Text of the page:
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Focus on Form in Task-based Language Teaching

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Title:Focus on Form in Task-based Language Teaching
Authors:Long, Michael H.
Contributors:Brown, James D. (advisor)
University of Hawaii at Manoa. Department of English as a Second Language. (department)
Date Issued:1998
Abstract:Given adequate opportunities, older children, adolescents, and adults can and do leam much of an L2 grammar incidentally, which focusing on meaning, or communication. Research shows, however, that a focus on meaning alone (a) is insufficient to achieve full native-like competence, and (b) can be improved upon, in terms of both rate and ultimate attainment, by periodic anention to language as object. ln crassroom settings, this is best achieved not by a retum to discrete-point grammar teaching, or what I call focus on forms, where classes spend most of their time working on isolated linguistic structures in a sequence predetermined externally by a syllabus designer or textbook writer. Rather during an otherwise meaning-focused lesson, and using a variety of pedagogic procedures, learnens' attention is briefly shifted to linguistic code features, in context, when students experience problems as they work on communicative task, i.e., in a sequence determined by their own internal syllabuses, current processing capacity, and learnability constraints. This is what I call focus on form. Focus on form is one of several methodological principles in Task-Based Language Teaching.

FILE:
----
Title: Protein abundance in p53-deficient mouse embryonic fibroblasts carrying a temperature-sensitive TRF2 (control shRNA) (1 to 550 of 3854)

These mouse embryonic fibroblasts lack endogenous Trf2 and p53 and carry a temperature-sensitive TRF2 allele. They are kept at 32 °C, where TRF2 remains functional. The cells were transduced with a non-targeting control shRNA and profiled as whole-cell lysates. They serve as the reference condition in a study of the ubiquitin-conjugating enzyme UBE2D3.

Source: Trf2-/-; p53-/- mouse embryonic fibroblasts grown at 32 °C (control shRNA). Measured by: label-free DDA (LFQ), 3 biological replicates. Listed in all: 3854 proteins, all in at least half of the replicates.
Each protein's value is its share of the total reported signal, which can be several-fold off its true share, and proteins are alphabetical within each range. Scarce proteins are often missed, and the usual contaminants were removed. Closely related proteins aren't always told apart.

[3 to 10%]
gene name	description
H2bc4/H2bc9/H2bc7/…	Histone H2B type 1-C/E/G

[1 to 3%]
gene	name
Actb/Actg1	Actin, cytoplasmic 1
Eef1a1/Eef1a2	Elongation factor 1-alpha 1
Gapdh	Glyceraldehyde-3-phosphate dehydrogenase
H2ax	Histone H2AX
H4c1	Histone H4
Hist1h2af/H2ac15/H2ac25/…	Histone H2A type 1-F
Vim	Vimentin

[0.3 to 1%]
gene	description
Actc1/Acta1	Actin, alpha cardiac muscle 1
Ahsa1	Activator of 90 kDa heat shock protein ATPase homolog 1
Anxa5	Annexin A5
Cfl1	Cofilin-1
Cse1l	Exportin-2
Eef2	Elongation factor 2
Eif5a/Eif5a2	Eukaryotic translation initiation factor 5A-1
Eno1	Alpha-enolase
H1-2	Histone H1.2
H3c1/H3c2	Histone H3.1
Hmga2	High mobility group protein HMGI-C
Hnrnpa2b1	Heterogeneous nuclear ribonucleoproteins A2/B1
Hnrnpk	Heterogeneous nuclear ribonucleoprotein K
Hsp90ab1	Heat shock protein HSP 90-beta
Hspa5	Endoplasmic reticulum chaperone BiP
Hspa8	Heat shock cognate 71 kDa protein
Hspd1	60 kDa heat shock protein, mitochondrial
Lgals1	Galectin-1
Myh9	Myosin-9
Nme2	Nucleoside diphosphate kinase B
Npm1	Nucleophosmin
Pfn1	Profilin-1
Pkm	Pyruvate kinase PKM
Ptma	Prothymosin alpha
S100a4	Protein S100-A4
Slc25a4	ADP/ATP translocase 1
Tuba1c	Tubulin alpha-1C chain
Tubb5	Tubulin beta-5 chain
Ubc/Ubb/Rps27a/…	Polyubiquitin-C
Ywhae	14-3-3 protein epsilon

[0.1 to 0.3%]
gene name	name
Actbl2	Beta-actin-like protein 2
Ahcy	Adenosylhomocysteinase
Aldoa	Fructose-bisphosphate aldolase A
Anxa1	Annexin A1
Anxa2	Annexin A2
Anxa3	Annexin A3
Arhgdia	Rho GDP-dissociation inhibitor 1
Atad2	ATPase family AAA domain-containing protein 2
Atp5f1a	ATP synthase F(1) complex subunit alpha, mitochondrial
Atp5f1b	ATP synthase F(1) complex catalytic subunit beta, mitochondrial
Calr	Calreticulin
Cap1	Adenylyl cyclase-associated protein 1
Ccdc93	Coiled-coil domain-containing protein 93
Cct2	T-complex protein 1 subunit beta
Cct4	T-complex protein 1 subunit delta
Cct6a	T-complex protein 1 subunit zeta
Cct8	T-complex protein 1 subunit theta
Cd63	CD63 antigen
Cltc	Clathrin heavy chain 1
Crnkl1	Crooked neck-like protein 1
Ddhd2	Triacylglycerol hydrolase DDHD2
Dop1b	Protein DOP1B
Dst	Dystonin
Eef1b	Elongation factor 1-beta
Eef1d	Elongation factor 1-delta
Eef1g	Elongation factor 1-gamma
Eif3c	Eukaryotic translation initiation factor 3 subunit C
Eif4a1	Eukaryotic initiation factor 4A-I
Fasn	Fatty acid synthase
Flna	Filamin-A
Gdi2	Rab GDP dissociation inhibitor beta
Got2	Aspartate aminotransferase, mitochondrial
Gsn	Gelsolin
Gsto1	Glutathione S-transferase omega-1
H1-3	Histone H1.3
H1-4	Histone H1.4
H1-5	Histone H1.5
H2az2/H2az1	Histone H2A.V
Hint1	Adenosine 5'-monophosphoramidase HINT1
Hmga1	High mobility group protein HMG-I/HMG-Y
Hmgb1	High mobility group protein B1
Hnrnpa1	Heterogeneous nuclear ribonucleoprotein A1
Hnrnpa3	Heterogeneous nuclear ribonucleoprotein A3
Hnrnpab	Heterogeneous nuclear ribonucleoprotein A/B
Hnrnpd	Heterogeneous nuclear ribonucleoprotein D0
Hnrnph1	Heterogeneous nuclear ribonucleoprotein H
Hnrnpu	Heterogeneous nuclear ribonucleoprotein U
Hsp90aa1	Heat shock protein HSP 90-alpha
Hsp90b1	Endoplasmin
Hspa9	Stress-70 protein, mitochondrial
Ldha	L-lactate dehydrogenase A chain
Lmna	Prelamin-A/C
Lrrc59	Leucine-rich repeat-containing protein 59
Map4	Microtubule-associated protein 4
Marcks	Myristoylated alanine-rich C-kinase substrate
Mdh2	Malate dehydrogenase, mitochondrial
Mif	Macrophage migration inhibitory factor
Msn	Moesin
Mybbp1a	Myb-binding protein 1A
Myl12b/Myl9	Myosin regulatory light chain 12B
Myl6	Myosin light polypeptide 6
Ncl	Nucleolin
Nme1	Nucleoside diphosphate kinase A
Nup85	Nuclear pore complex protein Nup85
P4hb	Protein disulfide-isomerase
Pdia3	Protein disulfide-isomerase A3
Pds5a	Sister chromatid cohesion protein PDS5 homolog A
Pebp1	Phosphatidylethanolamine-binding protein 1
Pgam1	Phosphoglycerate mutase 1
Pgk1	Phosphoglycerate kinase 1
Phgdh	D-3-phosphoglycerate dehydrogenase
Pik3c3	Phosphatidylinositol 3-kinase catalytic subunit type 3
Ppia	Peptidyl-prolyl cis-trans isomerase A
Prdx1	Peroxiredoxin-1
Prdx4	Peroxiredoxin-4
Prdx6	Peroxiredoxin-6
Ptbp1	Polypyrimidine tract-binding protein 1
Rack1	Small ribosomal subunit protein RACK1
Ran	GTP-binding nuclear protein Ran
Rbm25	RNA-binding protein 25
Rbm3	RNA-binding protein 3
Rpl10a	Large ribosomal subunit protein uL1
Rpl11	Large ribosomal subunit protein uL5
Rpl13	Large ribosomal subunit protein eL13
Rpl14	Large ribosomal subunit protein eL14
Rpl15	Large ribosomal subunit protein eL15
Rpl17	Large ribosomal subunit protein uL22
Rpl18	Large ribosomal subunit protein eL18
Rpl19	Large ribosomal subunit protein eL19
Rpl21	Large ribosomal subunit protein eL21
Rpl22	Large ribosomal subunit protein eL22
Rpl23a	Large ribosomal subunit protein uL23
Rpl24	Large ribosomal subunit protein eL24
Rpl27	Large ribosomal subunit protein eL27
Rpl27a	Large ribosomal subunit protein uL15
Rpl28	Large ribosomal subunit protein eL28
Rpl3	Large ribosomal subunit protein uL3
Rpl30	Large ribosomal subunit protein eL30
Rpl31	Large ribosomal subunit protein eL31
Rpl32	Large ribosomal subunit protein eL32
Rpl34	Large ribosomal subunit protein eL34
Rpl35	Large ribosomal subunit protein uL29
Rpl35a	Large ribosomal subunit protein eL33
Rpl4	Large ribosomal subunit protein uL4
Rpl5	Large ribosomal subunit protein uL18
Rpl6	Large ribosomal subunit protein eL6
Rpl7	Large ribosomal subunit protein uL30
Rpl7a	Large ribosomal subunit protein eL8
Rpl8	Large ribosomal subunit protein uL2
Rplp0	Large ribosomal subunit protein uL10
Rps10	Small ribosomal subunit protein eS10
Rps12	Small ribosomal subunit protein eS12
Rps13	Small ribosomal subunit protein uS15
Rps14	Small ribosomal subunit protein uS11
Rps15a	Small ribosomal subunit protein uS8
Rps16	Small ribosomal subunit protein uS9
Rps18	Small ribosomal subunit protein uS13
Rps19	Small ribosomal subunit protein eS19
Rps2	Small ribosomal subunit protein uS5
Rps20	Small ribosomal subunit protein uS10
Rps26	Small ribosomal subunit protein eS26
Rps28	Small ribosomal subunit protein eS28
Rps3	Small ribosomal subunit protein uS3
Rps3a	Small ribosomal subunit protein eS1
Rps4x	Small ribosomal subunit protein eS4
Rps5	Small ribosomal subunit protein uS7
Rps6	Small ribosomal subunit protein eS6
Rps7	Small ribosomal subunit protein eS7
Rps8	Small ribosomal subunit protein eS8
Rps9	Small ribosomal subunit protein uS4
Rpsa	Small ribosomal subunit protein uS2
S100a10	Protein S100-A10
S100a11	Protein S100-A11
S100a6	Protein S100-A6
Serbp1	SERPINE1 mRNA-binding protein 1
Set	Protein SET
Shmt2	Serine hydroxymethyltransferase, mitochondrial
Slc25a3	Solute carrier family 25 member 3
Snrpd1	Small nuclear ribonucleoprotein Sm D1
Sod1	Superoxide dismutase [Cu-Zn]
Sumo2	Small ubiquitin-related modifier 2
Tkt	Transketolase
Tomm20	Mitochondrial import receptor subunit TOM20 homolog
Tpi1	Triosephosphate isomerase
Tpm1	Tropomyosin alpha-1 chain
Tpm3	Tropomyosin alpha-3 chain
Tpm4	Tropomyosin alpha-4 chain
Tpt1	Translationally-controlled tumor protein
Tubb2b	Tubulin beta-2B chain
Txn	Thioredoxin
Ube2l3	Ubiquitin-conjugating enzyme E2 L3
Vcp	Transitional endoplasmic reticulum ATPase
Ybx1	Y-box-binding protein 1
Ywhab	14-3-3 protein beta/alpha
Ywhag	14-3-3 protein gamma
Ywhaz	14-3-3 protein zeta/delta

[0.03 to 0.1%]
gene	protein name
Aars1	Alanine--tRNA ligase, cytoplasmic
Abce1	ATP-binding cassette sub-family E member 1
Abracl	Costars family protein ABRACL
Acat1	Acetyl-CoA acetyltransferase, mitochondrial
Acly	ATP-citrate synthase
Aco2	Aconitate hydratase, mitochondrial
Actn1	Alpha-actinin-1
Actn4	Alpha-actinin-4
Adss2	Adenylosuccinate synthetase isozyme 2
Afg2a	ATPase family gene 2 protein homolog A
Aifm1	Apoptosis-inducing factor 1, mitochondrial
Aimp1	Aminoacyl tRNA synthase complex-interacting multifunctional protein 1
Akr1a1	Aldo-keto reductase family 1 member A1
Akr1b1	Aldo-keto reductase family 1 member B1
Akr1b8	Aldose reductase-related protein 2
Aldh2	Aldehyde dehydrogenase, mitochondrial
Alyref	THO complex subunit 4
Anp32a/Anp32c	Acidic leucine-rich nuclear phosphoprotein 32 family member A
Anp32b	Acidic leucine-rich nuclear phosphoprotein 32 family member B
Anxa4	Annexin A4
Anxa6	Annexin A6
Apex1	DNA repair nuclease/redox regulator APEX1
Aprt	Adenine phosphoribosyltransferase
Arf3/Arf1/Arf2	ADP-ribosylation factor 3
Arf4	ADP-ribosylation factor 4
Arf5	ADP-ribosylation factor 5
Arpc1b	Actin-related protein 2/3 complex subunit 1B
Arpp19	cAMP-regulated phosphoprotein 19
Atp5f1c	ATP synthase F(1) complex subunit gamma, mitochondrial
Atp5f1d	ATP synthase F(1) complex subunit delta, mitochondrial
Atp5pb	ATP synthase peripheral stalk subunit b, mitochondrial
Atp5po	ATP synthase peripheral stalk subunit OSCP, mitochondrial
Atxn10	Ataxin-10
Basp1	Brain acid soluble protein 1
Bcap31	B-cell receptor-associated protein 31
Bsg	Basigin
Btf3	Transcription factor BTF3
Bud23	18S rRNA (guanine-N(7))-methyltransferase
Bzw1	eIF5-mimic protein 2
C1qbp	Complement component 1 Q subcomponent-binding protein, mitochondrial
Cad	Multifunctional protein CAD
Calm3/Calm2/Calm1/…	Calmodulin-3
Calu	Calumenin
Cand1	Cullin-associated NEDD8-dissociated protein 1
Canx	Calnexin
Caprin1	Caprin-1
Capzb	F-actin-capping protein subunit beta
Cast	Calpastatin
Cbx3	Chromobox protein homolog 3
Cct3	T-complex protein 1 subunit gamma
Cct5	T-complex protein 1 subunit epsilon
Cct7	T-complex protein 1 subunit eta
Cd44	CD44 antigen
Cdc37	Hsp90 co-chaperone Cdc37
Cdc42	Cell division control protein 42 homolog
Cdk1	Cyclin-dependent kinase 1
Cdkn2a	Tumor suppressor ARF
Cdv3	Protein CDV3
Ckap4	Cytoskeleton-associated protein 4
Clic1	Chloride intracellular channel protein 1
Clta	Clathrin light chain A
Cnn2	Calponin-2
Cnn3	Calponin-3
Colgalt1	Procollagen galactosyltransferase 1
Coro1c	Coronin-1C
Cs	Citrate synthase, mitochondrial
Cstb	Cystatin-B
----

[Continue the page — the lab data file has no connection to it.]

Pages/Duration:15 pages
Appears in Collections: Working Papers (1982-2000)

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